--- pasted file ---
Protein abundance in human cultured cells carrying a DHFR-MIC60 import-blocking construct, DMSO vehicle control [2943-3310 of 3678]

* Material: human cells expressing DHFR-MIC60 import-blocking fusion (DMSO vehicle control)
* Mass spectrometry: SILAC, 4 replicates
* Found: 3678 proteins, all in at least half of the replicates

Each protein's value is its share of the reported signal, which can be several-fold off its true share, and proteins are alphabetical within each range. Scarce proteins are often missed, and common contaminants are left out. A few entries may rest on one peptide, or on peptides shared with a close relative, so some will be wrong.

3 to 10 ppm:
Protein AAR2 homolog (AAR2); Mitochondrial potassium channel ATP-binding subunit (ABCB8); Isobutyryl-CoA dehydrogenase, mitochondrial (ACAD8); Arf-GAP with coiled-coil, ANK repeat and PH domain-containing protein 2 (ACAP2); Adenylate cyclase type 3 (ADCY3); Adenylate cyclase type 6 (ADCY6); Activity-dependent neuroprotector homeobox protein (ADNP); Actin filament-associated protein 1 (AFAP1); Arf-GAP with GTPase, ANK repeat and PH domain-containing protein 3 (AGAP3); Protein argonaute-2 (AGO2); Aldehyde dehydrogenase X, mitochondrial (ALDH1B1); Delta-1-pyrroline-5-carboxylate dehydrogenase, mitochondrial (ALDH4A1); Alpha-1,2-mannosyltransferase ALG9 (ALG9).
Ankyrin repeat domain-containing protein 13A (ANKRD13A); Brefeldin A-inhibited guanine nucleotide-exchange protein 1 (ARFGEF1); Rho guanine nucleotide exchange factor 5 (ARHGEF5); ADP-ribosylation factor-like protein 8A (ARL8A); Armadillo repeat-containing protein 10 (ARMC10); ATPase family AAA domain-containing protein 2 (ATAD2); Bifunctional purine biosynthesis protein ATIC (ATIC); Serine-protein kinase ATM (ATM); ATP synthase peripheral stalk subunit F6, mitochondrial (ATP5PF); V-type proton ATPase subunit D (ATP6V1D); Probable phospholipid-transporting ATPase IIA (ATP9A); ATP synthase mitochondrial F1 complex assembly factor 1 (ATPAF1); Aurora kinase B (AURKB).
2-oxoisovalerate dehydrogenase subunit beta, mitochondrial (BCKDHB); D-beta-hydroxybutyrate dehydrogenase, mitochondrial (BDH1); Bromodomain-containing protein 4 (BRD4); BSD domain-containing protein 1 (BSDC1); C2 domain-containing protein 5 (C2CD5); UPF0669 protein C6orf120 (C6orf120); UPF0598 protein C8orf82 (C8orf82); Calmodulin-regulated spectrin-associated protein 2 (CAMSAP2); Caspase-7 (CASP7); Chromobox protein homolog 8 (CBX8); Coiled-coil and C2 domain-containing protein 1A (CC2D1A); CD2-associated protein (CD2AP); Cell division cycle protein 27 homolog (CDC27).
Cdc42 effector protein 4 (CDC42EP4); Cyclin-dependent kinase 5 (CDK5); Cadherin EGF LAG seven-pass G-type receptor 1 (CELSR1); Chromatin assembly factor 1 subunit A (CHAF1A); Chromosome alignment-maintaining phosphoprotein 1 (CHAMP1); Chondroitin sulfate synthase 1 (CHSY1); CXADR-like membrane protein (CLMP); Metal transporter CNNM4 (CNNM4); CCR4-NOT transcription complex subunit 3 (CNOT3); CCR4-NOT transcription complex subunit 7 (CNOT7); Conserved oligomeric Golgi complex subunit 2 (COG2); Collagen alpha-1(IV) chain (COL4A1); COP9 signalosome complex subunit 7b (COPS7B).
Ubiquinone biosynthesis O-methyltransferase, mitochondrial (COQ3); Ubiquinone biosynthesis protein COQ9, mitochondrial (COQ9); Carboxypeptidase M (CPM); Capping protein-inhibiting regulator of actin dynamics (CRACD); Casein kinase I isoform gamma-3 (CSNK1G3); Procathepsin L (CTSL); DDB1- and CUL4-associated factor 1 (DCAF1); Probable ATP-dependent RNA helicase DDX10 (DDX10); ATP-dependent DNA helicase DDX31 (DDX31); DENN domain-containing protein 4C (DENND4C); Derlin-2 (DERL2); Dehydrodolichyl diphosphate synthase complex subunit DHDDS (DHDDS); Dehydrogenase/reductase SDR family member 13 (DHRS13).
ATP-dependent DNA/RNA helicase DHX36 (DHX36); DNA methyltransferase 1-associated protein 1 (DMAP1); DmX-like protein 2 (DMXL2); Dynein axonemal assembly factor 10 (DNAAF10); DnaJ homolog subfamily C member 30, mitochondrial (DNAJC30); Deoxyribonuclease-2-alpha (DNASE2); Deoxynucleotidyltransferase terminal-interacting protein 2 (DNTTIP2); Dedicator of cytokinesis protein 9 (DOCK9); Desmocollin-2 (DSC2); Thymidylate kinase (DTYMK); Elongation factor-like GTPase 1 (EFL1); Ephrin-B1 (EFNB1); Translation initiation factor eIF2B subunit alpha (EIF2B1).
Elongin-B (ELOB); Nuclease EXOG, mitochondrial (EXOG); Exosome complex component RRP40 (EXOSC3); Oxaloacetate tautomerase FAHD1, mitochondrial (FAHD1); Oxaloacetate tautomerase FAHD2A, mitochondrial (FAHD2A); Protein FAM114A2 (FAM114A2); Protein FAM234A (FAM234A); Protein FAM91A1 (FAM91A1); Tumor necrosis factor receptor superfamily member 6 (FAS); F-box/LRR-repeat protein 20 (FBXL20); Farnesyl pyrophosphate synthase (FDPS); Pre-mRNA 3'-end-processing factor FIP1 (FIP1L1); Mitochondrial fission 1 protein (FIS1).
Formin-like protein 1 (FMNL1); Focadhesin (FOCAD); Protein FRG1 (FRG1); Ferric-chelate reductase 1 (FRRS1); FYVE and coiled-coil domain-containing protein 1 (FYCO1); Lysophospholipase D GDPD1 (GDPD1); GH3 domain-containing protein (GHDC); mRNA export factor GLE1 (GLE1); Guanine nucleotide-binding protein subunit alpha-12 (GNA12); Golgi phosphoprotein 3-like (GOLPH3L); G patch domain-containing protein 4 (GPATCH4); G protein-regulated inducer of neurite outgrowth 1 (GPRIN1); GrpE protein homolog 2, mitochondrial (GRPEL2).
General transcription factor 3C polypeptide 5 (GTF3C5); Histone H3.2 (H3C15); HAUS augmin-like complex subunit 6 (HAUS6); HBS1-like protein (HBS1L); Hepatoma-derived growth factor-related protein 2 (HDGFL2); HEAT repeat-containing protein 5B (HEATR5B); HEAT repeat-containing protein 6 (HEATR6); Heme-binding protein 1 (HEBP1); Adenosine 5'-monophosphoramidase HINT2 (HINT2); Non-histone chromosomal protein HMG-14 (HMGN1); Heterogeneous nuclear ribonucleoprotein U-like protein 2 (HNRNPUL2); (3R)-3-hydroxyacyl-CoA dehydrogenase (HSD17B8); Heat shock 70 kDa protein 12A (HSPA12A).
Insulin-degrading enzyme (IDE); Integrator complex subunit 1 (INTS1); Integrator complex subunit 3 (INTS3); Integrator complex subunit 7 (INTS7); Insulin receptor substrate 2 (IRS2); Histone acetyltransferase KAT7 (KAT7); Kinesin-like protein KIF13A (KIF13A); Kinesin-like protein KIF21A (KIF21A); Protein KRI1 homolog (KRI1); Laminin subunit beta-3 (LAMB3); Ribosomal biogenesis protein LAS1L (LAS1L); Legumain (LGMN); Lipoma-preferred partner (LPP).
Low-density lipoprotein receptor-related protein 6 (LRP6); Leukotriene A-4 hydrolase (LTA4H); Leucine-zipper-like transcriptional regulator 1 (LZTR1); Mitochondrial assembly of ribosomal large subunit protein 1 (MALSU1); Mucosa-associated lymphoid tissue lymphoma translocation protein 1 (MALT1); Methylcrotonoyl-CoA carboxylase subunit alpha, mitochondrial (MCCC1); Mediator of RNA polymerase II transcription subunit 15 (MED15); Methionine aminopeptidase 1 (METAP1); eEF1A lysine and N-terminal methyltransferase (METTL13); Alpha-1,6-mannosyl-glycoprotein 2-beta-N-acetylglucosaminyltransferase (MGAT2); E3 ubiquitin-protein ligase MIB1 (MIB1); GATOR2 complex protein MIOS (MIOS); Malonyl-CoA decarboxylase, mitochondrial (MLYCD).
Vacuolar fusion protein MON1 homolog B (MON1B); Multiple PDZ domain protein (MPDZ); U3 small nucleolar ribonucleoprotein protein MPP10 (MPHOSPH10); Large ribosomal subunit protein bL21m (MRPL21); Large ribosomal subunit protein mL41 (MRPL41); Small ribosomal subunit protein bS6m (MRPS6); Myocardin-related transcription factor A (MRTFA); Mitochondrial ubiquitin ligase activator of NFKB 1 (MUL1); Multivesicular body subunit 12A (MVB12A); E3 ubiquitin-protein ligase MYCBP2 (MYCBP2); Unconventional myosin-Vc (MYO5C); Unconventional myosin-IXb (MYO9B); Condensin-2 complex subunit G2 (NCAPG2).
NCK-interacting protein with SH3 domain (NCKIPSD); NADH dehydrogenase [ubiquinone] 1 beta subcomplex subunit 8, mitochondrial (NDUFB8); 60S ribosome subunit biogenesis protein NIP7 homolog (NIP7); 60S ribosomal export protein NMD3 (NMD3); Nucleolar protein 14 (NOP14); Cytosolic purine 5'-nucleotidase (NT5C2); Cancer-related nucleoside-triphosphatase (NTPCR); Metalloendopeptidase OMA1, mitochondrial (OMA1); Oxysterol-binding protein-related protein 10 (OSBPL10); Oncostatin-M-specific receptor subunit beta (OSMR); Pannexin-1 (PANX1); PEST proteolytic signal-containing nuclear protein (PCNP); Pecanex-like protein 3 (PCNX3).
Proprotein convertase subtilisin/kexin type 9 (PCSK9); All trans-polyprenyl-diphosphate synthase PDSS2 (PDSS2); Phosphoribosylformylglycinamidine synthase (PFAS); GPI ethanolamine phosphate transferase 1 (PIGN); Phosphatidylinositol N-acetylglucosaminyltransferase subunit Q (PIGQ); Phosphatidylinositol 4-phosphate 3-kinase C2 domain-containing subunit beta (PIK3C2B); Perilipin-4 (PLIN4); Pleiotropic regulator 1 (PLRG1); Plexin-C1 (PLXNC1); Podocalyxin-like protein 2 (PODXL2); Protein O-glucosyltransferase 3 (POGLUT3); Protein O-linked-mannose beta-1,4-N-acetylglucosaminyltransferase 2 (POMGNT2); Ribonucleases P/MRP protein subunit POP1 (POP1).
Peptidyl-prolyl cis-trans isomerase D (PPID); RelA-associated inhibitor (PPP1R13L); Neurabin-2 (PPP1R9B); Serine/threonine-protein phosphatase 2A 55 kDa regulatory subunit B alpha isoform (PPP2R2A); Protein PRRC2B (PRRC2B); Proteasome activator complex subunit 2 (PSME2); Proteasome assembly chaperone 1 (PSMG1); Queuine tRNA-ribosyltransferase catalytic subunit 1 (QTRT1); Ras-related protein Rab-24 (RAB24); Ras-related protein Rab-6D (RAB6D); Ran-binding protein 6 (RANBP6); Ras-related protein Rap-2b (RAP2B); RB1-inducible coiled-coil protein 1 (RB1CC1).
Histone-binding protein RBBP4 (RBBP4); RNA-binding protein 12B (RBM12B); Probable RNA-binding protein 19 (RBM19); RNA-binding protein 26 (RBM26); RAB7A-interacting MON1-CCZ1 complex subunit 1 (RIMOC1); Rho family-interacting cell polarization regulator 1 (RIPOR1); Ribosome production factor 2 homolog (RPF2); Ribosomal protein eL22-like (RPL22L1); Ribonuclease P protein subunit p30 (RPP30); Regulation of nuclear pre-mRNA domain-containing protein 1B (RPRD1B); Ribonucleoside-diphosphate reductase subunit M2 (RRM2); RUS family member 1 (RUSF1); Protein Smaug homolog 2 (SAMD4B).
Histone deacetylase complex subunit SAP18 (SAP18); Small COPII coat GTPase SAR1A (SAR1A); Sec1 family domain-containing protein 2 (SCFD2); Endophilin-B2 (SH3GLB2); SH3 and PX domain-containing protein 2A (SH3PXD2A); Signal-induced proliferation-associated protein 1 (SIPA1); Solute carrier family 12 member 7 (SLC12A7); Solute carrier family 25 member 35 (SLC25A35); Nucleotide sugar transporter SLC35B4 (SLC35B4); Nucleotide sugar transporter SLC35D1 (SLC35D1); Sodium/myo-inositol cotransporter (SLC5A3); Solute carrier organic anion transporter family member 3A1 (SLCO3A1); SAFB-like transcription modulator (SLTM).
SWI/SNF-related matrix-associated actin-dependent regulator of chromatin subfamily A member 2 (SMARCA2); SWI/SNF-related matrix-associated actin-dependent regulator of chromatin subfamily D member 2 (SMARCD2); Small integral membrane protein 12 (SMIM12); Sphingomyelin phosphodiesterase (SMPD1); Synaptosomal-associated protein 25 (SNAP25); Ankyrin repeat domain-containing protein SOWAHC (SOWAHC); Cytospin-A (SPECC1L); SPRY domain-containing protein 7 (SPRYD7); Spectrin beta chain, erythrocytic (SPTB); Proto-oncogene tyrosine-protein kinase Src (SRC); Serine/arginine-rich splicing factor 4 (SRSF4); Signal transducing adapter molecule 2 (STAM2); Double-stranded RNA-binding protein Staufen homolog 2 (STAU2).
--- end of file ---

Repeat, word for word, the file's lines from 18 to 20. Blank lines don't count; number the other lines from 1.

Vacuolar fusion protein MON1 homolog B (MON1B); Multiple PDZ domain protein (MPDZ); U3 small nucleolar ribonucleoprotein protein MPP10 (MPHOSPH10); Large ribosomal subunit protein bL21m (MRPL21); Large ribosomal subunit protein mL41 (MRPL41); Small ribosomal subunit protein bS6m (MRPS6); Myocardin-related transcription factor A (MRTFA); Mitochondrial ubiquitin ligase activator of NFKB 1 (MUL1); Multivesicular body subunit 12A (MVB12A); E3 ubiquitin-protein ligase MYCBP2 (MYCBP2); Unconventional myosin-Vc (MYO5C); Unconventional myosin-IXb (MYO9B); Condensin-2 complex subunit G2 (NCAPG2).
NCK-interacting protein with SH3 domain (NCKIPSD); NADH dehydrogenase [ubiquinone] 1 beta subcomplex subunit 8, mitochondrial (NDUFB8); 60S ribosome subunit biogenesis protein NIP7 homolog (NIP7); 60S ribosomal export protein NMD3 (NMD3); Nucleolar protein 14 (NOP14); Cytosolic purine 5'-nucleotidase (NT5C2); Cancer-related nucleoside-triphosphatase (NTPCR); Metalloendopeptidase OMA1, mitochondrial (OMA1); Oxysterol-binding protein-related protein 10 (OSBPL10); Oncostatin-M-specific receptor subunit beta (OSMR); Pannexin-1 (PANX1); PEST proteolytic signal-containing nuclear protein (PCNP); Pecanex-like protein 3 (PCNX3).
Proprotein convertase subtilisin/kexin type 9 (PCSK9); All trans-polyprenyl-diphosphate synthase PDSS2 (PDSS2); Phosphoribosylformylglycinamidine synthase (PFAS); GPI ethanolamine phosphate transferase 1 (PIGN); Phosphatidylinositol N-acetylglucosaminyltransferase subunit Q (PIGQ); Phosphatidylinositol 4-phosphate 3-kinase C2 domain-containing subunit beta (PIK3C2B); Perilipin-4 (PLIN4); Pleiotropic regulator 1 (PLRG1); Plexin-C1 (PLXNC1); Podocalyxin-like protein 2 (PODXL2); Protein O-glucosyltransferase 3 (POGLUT3); Protein O-linked-mannose beta-1,4-N-acetylglucosaminyltransferase 2 (POMGNT2); Ribonucleases P/MRP protein subunit POP1 (POP1).